A Melbourne actress’s grassroots effort to send disadvantaged Indigenous and African kids to a free screening of Marvel’s Black Panther has caught the eye of Hollywood powerhouse Disney.
Wentworth star Shareena Clanton started an online fundraising effort last week to buy a group of disadvantaged kids tickets to see the film, which features a mostly black cast and has been hailed as a “cultural watershed”.
But on Tuesday Clanton’s GoFundMe page, which at the time of publishing had reached 30 per cent of its goal, received a big boost when it was brought to the attention of Disney Studios’ publicity arm in Australia.
The studio reached out to Clanton to donate the funds to make one full screening of Black Panther accessible to Indigenous and African kids in Melbourne.
OH WOW, DISNEY JUST STEPPED IN AND COVERED THE COSTS. IM CRYING?!?
— Vika the Aquarius (@endlessyarning) February 6, 2018
Although Disney pitched in the full $11,712 needed for one Melbourne screening, Clanton is hoping to receive more donations to fund another screening for those kids unable to attend the first one, or afford their own ticket to the film.
“It’s about seeing themselves represented on that screen. It’s about seeing Indigenous peoples rise up, essentially,” Clanton told The New Daily.
“And this film is the first of it’s kind, really. And it’s just sensational! It’s next level.”
When contacted for comment, Disney Studios Australia had very little to add in the way of an official comment.
“It all came about when we came across her GoFundMe page and we were able to facilitate a screening for her, which is great,” senior publicity manager Wendy Smith told The New Daily.
The news of Clanton’s fundraising success comes as glowing reviews for Black Panther flood in from critics and lucky early viewers.
New York Times reviewer Manohla Dargis called Black Panther, a “jolt of a film” that “creates wonder with great flair and feeling partly through something Hollywood rarely dreams of anymore: myth”.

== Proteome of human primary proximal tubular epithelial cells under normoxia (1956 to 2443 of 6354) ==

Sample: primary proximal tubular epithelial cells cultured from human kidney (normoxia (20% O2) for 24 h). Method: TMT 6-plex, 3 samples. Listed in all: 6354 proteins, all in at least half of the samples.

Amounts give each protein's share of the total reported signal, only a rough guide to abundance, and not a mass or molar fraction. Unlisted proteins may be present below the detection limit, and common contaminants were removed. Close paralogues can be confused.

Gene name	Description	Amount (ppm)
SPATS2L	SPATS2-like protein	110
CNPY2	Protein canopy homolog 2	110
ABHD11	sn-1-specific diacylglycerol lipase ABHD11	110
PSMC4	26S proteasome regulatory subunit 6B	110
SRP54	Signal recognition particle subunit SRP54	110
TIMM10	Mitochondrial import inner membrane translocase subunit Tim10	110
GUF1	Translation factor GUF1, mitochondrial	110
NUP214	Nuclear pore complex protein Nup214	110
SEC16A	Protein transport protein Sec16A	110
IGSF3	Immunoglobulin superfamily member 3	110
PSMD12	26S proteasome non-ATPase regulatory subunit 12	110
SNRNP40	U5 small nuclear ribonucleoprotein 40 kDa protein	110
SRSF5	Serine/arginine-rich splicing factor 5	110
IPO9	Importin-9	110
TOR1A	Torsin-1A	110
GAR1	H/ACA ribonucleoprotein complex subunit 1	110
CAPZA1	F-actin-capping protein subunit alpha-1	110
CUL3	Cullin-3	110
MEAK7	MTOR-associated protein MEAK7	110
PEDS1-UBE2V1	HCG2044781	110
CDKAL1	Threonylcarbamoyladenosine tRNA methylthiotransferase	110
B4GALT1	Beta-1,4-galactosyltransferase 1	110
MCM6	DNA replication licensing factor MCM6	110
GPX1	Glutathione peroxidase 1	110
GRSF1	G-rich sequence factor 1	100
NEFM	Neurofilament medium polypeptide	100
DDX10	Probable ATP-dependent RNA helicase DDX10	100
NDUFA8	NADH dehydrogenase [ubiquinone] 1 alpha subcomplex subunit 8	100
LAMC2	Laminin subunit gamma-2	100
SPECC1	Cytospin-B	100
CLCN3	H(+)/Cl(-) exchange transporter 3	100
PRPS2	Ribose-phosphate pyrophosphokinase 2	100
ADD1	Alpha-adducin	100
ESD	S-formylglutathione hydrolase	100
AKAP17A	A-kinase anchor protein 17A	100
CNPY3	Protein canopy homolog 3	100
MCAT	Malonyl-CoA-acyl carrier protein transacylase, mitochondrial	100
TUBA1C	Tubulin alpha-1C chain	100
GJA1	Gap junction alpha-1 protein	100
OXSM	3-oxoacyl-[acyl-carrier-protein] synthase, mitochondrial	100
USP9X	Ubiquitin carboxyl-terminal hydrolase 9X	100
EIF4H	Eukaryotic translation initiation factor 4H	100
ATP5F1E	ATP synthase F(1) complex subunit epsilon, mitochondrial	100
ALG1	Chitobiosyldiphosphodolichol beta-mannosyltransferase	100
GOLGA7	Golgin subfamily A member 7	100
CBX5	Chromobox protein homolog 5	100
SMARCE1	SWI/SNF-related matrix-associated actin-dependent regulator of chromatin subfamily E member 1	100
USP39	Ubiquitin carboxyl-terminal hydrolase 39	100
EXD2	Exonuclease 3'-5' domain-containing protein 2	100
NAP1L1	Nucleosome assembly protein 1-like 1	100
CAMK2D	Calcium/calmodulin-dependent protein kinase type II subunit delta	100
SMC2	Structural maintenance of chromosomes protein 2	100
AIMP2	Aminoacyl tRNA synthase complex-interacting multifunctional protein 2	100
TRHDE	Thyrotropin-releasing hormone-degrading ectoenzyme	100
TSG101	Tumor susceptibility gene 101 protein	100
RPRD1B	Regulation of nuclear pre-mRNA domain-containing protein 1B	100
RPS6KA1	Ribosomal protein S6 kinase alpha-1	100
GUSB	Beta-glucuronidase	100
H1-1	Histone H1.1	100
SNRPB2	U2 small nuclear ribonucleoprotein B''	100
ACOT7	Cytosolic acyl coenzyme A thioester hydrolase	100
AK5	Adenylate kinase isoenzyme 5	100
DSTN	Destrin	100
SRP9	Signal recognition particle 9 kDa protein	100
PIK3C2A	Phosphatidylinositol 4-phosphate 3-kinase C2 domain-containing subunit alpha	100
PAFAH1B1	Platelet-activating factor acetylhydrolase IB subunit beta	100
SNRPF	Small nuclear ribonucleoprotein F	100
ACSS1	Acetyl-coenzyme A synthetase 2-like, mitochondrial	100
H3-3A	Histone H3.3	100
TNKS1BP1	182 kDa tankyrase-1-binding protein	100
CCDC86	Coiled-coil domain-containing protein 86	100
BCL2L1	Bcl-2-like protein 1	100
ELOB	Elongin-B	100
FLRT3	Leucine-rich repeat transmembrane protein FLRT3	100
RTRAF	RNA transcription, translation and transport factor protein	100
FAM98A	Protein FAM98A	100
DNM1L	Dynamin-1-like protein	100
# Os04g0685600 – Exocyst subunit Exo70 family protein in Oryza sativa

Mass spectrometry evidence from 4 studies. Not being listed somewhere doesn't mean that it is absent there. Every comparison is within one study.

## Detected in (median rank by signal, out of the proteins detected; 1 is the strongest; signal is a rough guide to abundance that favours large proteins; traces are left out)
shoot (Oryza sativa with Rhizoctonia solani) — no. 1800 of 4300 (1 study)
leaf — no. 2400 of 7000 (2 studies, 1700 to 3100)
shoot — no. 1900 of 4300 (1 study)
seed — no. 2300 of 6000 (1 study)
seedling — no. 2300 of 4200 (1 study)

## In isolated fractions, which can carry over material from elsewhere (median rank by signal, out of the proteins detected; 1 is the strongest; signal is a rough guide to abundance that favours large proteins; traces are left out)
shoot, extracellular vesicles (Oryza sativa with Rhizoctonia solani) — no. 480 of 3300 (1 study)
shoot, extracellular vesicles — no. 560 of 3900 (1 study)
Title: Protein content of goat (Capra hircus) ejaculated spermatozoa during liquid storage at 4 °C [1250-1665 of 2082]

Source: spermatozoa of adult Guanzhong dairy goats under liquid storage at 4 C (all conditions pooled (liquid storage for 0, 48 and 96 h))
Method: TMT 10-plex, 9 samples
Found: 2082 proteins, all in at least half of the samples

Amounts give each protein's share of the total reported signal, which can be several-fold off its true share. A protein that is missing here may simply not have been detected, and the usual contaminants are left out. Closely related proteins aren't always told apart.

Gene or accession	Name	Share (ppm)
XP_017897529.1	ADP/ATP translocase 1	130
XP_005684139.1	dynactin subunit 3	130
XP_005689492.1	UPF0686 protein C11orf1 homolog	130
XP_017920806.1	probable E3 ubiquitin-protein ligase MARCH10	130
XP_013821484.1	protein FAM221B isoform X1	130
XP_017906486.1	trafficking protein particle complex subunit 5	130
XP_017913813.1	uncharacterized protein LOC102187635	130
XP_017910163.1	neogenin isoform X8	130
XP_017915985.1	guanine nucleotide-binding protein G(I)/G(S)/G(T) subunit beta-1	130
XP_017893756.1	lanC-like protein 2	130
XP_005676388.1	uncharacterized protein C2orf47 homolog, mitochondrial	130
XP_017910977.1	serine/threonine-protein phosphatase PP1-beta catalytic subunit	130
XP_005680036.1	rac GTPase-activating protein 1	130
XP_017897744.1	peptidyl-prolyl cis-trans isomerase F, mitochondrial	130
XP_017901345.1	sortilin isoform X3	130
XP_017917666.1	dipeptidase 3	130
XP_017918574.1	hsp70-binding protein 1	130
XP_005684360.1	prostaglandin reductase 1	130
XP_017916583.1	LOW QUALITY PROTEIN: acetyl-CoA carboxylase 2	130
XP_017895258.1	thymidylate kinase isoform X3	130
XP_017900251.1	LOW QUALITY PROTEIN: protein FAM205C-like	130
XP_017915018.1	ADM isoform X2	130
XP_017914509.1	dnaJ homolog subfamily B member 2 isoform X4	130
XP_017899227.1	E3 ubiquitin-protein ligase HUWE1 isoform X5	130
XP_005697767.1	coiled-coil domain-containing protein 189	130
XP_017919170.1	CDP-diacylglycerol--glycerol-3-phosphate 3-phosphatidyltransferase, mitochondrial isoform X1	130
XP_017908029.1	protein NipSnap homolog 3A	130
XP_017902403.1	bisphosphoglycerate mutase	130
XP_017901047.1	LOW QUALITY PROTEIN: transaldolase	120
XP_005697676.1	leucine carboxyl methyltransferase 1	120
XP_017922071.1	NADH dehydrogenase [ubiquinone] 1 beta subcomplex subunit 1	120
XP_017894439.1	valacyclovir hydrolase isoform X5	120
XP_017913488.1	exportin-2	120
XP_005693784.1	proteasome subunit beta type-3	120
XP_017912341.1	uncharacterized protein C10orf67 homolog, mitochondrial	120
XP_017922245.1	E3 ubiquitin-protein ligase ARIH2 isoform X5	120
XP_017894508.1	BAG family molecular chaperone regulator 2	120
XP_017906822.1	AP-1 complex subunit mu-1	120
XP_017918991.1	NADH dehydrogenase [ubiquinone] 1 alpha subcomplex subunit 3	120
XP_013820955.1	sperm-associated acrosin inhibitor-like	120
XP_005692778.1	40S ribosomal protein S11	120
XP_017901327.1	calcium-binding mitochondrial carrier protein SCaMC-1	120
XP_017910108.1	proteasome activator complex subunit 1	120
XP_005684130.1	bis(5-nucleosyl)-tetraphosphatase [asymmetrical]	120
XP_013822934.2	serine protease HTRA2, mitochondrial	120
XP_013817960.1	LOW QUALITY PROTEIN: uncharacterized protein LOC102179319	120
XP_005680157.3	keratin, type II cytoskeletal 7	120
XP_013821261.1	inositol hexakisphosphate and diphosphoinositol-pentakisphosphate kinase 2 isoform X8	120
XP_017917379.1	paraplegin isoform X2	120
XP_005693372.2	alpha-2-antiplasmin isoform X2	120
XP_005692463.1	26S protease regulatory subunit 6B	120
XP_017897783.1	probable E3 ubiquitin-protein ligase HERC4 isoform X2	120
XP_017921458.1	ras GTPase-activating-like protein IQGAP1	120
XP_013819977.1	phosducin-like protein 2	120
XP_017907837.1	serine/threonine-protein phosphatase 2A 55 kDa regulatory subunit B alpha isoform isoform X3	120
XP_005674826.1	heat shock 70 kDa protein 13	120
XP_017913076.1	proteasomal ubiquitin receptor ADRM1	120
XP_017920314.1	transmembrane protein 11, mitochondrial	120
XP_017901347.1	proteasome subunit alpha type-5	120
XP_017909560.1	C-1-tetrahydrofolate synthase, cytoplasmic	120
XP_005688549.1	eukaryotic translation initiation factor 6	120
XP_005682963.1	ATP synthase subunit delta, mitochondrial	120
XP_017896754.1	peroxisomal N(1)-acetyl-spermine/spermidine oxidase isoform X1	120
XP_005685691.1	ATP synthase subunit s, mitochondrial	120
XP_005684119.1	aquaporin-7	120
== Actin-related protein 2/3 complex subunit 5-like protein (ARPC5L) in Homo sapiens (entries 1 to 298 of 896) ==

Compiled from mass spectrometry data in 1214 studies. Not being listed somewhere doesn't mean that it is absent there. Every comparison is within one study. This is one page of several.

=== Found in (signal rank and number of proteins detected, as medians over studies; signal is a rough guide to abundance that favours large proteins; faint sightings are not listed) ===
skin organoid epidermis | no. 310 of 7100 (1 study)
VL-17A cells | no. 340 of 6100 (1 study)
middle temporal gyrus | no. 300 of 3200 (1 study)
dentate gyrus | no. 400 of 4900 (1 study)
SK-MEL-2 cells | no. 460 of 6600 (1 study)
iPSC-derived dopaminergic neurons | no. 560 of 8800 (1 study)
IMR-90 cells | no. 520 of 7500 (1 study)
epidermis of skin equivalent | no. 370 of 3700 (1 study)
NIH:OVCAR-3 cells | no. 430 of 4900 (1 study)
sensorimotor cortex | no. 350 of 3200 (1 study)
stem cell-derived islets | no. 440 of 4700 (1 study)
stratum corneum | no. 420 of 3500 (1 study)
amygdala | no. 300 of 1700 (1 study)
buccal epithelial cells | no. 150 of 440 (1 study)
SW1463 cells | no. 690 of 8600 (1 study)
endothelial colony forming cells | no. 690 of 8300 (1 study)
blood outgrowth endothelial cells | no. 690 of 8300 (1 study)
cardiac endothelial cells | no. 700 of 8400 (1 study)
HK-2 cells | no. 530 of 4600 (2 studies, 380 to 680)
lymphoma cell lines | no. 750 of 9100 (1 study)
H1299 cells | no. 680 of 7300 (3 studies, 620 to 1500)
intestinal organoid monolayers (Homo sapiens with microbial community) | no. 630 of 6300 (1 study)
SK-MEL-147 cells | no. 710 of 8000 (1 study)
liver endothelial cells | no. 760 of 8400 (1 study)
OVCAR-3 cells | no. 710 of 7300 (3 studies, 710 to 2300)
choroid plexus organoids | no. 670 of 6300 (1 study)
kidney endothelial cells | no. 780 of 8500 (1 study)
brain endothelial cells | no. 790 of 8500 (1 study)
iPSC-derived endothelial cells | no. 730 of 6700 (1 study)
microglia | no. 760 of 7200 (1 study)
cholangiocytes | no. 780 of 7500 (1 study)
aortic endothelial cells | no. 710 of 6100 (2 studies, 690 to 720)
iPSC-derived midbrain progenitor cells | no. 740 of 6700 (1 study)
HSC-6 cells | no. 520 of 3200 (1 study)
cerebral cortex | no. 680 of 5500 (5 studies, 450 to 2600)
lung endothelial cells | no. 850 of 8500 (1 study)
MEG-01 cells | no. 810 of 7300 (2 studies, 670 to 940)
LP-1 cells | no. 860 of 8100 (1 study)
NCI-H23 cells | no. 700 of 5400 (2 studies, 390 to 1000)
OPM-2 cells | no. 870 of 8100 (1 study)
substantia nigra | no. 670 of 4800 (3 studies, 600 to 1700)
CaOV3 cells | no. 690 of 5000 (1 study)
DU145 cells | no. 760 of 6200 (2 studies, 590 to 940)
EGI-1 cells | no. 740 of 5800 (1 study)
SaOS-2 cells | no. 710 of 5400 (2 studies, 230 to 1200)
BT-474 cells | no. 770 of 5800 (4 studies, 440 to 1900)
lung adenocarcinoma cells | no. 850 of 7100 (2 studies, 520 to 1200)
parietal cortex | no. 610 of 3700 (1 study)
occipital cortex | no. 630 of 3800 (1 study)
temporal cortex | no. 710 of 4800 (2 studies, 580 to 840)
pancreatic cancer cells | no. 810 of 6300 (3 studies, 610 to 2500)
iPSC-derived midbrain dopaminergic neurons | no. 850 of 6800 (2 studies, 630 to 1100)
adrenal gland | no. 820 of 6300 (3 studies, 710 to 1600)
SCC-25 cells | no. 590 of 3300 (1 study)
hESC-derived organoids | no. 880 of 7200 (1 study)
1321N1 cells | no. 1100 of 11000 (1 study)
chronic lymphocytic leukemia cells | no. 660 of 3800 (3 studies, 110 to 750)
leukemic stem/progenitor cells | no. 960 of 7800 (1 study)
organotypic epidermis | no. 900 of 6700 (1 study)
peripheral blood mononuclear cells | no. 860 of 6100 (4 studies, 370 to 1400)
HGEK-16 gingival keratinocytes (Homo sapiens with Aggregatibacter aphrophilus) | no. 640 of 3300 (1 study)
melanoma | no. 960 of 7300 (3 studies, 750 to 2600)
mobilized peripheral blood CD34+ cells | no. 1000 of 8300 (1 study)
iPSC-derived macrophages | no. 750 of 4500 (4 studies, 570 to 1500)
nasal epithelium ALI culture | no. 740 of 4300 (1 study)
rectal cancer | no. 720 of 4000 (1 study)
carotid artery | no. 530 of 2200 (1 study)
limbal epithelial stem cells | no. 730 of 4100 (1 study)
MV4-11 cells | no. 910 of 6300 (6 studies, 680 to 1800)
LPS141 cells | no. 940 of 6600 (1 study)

The film is also smashing Marvel’s already mammoth box office records, rising to hold the record for biggest first-day ticket presale of any Marvel movie – a title previously held by 2016’s Captain America: Civil War.
Black Panther is the studio’s latest standalone film in its superhero franchise and the first to be directed by an African-American filmmaker, Creed director Ryan Coogler.
Marvel’s unprecedented focus on diversity onscreen and behind the camera (the only other non-white director is New Zealander Taika Waititi, director of 2017 hit Thor: Ragnarok) has drawn praise in advance of the film’s release next week.
It also stars a nearly all-black cast, including lead Chadwick Boseman, Oscar winner Lupita Nyong’o, heart-throb Michael B Jordan, veteran screen goddess Angela Bassett and this year’s major Oscar contender, Daniel Kaluuya (Get Out).
It’s this diversity Clanton wishes to share with Indigenous and African youths in Melbourne, who she believes have been dealing with plenty of hardship of late.
Prominent Indigenous media figures that have been sharing the GoFundMe page online cited this year’s Invasion Day Rally on Australia Day and the “African Youth Gangs” debate as two issues young black kids in Melbourne have had to endure.
“One of the things that really fuelled my fire was seeing someone do something similar for kids in Harlem,” Clanton said.
“So I thought, “What can I do for our indigenous and black kids here in Australia?’.
“My hope is that they are reminded to stand strong in their truth, and steadfast in their own legacy. And I think this film is able to offer that.”